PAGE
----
Too late for any of that now. Even if their emotions hadn’t hardened into concrete, their genetic makeups had been irreversibly altered. Any attempt to untangle them, even if it worked, wouldn’t rewind them to their previous selves, but only create two new entities, overwriting the real Lex Luthor just as completely as Clark’s kiss had unknowingly done.
And yet, he wanted to live, even deformed and degraded as he was. Not even to destroy Clark could he harm himself. He liked to tell himself that this cowardice was biology as well, human survival instinct welded to the Kryptonian pair bond, no more his fault than bipedalism.
Sometimes Lex thought it would have been easier if Clark had just let him drown.
(SPN/Firefly) Sam and Dean end up in the Firefly dimension. Dean meets Mal. Life is awesome. Bonus points for any angels that tag along (Castiel, Uriel). Mal as a (very disgruntled) damsel in distress who must be saved by Dean?
Mal couldn't rightly remember how long Juno's men had been beating on him. Did seem like Zoe and Jayne ought to have been back by now, unless there'd been an ambush.
The nasty little one drew back his foot for another kick.
"Hey," a cheerful voice called out. "Looks a little lopsided there, all'a you and not so much of him."
"Not your business, stranger," one of the other men said.
"Dean," another voice said warningly, not near enough to be one of the crew beating him up, but plainly of the same mind.
Too late. Juno's men were in the mood to deliver a whipping--the way Mal had spoken none-too-gentle to them might've had some relation to that--and he heard a swing being taken.
After that, matters improved considerably for Mal. The kicking stopped entirely, replaced by the sounds of scuffling and the meaty thud of fists and boots against other bodies.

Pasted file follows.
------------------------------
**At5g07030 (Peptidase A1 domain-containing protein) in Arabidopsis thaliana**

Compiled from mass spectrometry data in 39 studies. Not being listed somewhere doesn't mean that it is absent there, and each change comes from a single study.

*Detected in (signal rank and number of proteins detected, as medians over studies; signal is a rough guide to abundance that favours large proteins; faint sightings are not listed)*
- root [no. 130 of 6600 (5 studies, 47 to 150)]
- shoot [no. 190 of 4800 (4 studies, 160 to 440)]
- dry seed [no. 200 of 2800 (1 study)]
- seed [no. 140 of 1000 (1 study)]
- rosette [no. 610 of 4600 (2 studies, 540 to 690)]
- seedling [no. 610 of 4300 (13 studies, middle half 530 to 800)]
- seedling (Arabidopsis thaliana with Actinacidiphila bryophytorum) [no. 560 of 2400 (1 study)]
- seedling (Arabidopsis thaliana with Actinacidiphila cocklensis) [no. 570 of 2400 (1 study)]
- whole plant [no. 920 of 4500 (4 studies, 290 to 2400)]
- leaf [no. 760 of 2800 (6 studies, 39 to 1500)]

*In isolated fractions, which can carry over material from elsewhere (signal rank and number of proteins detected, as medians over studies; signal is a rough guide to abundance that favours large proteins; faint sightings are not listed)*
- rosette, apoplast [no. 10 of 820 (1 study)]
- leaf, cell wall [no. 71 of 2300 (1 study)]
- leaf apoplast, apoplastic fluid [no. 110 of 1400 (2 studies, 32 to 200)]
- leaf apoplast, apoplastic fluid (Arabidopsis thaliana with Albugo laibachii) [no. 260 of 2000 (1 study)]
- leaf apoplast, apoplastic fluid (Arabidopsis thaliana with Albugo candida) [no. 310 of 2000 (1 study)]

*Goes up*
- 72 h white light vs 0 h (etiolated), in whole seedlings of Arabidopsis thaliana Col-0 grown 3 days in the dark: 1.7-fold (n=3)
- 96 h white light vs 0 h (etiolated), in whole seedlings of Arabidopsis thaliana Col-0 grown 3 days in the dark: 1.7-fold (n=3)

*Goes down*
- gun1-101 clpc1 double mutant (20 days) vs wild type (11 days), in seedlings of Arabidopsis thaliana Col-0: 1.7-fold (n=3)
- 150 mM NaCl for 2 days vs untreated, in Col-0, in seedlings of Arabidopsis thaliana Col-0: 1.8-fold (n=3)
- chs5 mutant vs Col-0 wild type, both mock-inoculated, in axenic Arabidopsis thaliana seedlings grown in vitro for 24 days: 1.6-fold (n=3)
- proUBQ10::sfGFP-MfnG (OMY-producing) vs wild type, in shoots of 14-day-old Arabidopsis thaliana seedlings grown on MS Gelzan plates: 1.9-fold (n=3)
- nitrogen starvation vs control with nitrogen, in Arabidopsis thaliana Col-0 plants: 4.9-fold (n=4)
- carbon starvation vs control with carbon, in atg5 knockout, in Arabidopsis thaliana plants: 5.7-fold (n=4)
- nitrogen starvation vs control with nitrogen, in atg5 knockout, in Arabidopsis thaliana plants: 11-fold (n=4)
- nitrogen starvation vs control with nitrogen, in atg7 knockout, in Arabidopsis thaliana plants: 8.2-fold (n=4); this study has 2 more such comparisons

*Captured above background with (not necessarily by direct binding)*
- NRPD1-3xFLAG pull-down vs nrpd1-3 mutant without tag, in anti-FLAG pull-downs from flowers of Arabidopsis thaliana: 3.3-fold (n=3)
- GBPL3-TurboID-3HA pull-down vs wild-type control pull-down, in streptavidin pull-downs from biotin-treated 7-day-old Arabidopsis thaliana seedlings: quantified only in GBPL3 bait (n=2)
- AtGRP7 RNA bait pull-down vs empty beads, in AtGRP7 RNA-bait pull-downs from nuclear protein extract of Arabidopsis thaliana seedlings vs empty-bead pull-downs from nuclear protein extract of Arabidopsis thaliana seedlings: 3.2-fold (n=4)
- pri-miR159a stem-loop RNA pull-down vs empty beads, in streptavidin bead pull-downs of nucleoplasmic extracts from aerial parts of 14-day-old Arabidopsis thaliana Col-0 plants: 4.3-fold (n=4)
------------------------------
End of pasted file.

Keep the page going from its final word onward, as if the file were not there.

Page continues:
"You need a doctor?" the one who wasn't Dean asked, kneeling beside him and running a gentle hand over his aching side.
Mal grunted a negative. "My ship," he said. No need to explain to strangers that his ship also meant his physician, least as long as Simon hadn't gone and gotten his fool self into another pickle. Mal was aware of the irony, curled up on the ground and more bruises than unmarked skin, but he didn't let it bother him any.
In the event, the strangers (Sam and Dean Winchester, brothers) helped him back to Serenity, and when Kaylee got a look at them--and then again when she got a look at Mal and heard him allow as how they might've done him a proper--nothing would do but that they stay and have their own cuts stitched by Simon (one of Juno's men had been waving a wicked knife) and then stay to eat at Serenity's table.
Mal never felt right when strangers were in his ship, and these weren't even paying passengers. But he couldn’t rightly turn them away, not after Kaylee had offered, and the two of them looked like they hadn’t split a good meal between them in a dog’s year. Sure enough, they ate every scrap, quick and neat, and neither one would meet anyone’s eyes when Kaylee piled seconds and thirds on their plates, Jayne the only one who kept loading his own.
River had been quiet all through dinner, which Mal ought to have known was a bad sign. When Kaylee took Dean’s plate, Dean glanced up at her and gave her a quick smile that even Mal could tell could loosen a lady’s corset at twenty paces. “Thank you, ma’am,” he said, and this was heading to a bad place because Kaylee pinked and Simon frowned. Mal didn’t give a soft fart that Dean didn’t seem to be doing it on purpose; he was doing it to Mal’s crew, and that was all Mal needed to know.
But River said, “She won’t, not unless you’ll go with Simon too. She’d really rather watch.”
Sam dropped his fork. Everyone was frozen until Dean turned his head, gave Simon a thorough looking-at, and shrugged. “Works for me,” he said easily. “Or not. We’re not lookin’ to make anyone unhappy here.”
Sam opened his mouth, looking so much like Simon embarrassed on account of River that Mal was almost dizzy with it. “You should let him,” River said before Sam could speak. “It’ll make things easier when the angels return.”
“Simon,” Jayne said, pushing back from the table, “she ain’t supposed to be this crazy no more.”
But the Winchester brothers looked like that meant something entirely too specific to them. “You gentlemen have somethin’ you want to share with us?” Mal asked, soft-like.